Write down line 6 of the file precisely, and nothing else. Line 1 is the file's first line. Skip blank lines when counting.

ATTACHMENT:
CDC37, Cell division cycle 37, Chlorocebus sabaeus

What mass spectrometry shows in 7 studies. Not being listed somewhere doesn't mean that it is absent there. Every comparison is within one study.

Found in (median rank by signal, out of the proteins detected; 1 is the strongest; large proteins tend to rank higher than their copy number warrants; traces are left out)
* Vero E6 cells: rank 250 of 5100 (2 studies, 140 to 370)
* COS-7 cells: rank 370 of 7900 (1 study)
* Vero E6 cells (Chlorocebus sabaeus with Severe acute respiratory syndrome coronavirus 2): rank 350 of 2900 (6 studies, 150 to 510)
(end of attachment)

* Vero E6 cells (Chlorocebus sabaeus with Severe acute respiratory syndrome coronavirus 2): rank 350 of 2900 (6 studies, 150 to 510)